Leaf UK, a subsidiary of Leaf International, announced last week it is considering ceasing production of Chewits at its factory in Southport.
Production of the popular chewy sweets at the current location, known as Holland's Toffee Factory, is unviable as the facility is outdated and is running at 40 per cent.
The factory has manufactured the sweets for 40 years and should it close, 128 jobs will be lost.
The company has indicated that Eastern Europe will be the location for a new facility as Leaf, like others before it, goes in search of lower manufacturing costs.
The Transport and General Workers Union (TGWU) is protesting the move.
The TGWU claims the proposed move is a measure to reduce costs and has not ruled out a campaign of action to save the jobs.
"This isn't about a strategy in the chewy sweets market in our view," said Franny Joyce a spokesperson for the TGWU.
A meeting between Leaf and the staff at the Southport factory is to take place on 30 January.
About five million Chewits are sold every day, predominately in the UK.
Other markets for the childhood-favourite chewy fruit sweets include Ireland, Sweden, Poland, Russia, the Baltic States, Australia, New Zealand, the Middle East and Canada.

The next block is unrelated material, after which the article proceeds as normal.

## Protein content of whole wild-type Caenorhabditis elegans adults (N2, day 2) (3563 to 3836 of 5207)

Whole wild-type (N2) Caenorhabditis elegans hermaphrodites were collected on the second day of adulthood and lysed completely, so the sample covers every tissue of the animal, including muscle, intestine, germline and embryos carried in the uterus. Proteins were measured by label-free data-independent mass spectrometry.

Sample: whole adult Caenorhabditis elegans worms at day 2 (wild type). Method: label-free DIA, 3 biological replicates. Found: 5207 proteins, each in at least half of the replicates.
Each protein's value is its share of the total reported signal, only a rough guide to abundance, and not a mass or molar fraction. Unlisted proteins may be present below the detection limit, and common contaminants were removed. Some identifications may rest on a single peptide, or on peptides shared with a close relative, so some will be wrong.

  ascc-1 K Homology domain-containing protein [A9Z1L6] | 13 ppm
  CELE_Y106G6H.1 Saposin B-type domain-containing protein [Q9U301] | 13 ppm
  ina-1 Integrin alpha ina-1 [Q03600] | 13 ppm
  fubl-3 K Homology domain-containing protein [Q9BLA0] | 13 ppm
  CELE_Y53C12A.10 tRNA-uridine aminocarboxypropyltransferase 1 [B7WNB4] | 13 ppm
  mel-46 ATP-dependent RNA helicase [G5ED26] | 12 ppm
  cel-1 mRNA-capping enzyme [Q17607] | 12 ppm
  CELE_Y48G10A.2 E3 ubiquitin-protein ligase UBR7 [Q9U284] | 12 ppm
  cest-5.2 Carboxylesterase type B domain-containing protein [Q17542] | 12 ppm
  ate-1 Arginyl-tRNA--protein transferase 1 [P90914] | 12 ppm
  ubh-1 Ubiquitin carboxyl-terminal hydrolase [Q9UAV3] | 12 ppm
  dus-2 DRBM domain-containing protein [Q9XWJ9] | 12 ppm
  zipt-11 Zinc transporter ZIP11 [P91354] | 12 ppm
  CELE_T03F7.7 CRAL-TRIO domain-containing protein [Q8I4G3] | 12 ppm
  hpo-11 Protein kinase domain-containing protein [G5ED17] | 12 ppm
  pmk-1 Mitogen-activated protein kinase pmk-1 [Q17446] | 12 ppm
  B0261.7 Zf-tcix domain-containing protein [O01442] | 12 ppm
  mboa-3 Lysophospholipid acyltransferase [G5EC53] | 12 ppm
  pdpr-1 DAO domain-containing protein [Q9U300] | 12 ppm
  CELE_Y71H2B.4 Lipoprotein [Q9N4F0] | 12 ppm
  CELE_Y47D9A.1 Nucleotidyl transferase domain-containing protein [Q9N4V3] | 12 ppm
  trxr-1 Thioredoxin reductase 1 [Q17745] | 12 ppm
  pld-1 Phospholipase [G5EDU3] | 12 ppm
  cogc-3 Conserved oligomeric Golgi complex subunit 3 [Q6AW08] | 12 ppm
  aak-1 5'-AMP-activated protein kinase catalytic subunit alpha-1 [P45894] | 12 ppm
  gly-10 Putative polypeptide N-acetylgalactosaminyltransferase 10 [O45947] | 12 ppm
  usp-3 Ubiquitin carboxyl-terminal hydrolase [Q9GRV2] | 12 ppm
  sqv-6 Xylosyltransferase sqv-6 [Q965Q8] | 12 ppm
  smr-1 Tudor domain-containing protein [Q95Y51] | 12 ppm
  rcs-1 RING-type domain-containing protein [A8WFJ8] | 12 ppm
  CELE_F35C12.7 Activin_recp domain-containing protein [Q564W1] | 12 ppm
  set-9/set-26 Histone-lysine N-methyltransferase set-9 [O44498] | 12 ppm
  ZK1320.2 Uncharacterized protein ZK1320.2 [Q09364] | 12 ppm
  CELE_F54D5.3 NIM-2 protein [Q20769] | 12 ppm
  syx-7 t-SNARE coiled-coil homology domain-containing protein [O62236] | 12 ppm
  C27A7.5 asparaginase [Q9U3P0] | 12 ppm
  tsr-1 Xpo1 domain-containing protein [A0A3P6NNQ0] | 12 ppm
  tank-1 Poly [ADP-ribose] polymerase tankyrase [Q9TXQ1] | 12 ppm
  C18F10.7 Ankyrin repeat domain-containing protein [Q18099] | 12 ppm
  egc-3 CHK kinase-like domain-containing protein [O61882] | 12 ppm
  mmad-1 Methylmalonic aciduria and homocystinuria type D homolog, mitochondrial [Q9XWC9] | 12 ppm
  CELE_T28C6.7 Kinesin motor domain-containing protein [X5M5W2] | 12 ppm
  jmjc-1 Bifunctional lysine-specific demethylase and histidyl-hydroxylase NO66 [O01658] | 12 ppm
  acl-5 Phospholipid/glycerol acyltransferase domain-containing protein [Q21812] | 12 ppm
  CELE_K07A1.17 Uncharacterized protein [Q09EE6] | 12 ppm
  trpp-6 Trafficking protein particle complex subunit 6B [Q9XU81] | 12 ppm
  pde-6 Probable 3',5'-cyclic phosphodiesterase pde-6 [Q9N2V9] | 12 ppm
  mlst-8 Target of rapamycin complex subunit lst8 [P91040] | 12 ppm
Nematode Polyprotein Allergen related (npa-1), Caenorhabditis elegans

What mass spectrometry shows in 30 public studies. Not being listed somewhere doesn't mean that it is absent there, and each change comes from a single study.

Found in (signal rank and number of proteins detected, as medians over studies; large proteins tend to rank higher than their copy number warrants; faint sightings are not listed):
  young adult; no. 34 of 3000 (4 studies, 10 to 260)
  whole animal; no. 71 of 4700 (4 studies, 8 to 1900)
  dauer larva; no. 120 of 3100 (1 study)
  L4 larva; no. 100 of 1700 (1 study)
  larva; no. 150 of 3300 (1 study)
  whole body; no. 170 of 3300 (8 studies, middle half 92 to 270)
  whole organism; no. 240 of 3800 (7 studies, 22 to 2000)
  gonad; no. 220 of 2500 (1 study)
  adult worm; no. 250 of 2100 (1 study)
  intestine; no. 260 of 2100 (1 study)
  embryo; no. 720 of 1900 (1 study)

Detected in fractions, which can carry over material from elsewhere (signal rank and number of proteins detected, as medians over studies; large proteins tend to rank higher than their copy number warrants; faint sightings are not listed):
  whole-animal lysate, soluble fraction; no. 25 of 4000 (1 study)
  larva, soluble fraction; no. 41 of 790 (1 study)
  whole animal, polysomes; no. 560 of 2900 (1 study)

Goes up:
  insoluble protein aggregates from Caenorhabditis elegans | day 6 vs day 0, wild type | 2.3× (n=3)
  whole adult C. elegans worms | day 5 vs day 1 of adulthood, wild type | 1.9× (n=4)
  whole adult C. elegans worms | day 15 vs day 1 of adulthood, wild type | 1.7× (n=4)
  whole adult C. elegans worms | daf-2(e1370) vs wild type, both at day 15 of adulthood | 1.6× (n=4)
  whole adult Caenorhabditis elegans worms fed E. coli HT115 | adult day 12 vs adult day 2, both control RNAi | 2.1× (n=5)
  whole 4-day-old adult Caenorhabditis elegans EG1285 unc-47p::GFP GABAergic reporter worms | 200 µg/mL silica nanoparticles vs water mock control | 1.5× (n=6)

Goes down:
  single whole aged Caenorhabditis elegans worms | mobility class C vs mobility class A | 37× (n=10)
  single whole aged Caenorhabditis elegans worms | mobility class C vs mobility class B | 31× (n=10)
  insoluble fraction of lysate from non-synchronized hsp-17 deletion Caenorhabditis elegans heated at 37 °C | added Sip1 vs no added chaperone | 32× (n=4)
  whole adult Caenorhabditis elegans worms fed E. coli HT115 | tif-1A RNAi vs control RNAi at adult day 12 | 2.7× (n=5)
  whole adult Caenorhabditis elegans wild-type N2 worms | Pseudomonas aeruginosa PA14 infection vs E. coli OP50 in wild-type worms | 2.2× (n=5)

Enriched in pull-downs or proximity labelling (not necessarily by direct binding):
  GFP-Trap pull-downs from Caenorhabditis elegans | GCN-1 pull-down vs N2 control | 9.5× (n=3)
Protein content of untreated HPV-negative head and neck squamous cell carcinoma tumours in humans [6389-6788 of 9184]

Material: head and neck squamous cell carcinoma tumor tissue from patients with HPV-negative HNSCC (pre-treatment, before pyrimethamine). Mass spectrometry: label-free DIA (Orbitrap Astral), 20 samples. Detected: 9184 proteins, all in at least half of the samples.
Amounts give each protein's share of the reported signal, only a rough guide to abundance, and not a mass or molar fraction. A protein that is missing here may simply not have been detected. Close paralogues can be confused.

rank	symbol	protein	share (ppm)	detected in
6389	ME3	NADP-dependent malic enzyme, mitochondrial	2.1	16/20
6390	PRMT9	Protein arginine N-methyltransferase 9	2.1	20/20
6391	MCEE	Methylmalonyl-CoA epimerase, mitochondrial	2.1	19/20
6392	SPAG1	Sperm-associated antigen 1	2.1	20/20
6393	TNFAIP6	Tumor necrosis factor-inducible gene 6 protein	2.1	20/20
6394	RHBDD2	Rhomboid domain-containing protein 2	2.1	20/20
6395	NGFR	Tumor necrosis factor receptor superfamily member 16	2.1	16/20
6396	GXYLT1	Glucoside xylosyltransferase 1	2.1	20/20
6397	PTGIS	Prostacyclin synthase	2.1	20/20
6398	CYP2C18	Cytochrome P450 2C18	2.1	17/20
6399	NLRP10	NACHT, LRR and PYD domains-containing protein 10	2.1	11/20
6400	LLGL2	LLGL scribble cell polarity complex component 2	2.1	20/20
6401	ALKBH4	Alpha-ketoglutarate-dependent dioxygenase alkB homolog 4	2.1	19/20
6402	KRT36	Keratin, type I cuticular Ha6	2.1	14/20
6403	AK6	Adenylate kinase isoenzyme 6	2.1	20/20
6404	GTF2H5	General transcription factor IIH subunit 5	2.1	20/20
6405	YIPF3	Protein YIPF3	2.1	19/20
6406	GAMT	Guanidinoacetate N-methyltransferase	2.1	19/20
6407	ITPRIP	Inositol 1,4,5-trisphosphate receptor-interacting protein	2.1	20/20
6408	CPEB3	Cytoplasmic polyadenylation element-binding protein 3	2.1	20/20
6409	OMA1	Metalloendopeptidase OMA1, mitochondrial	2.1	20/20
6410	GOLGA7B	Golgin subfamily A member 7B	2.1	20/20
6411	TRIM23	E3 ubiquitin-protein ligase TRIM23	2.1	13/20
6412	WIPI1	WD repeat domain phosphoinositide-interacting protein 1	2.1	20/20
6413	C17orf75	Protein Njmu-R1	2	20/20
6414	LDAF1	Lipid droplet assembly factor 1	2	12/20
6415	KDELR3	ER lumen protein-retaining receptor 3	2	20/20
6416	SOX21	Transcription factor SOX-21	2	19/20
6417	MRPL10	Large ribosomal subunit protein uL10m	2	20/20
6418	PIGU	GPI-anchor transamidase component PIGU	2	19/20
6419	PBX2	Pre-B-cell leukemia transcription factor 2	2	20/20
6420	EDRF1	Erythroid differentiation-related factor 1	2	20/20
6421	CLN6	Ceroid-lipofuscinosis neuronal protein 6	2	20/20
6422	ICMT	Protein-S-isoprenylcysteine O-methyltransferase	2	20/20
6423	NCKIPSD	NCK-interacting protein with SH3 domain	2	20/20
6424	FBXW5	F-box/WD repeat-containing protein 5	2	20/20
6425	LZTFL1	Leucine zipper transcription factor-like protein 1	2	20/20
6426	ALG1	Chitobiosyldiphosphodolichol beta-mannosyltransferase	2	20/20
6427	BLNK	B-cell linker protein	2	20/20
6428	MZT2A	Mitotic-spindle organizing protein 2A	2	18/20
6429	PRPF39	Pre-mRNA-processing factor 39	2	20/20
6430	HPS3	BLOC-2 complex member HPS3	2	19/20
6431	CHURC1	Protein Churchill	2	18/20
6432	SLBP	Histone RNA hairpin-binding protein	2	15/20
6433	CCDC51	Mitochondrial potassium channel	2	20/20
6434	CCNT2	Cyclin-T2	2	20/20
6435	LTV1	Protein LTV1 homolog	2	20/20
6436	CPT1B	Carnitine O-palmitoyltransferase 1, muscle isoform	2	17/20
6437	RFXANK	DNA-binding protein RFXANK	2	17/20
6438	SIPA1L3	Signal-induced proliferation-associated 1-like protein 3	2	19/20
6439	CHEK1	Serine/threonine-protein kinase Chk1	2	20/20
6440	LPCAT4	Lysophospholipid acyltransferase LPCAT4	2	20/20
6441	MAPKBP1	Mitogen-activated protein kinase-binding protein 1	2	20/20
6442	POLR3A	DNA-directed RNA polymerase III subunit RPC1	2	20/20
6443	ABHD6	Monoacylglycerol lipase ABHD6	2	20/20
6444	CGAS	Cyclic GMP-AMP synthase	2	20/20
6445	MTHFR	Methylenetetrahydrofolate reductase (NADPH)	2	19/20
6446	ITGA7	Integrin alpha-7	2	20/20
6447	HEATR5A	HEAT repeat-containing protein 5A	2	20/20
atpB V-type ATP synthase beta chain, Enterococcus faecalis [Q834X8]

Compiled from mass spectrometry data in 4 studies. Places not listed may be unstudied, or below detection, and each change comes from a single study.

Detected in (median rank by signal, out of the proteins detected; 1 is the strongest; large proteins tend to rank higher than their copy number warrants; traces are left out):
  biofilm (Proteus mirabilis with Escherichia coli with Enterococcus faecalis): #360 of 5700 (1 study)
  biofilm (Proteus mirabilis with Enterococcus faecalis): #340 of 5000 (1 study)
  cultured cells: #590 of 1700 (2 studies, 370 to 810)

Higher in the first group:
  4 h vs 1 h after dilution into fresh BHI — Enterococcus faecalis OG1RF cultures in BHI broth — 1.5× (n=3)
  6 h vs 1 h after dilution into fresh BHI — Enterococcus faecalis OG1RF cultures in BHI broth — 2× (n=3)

The original sweets, launched in 1965, were available in strawberry, blackcurrant, orange and banana flavours.
Leaf International is based in Holland and was bought by a venture capital company in February 2005.
The business, which has six main operating companies and 15 manufacturing plants across Europe, had a turnover of €745 million in 2004.
Many Confectionery companies have already established themselves in Eastern Europe.
Last year Kraft closed the Terry's chocolate factory in York to switch production of brands such as Terry's Chocolate Orange to Poland where it sought lower overheads at the expense of over 300 jobs.
Masterfoods' cut 500 jobs in 2005 when it closed its Slough factory relocating production of the Twix and Starburst brands, partly to the Czech Republic.
Last year Cadbury Schweppes also made the decision to build a manufacturing facility in Poland and Kraft switched production from Norway to Lithuania.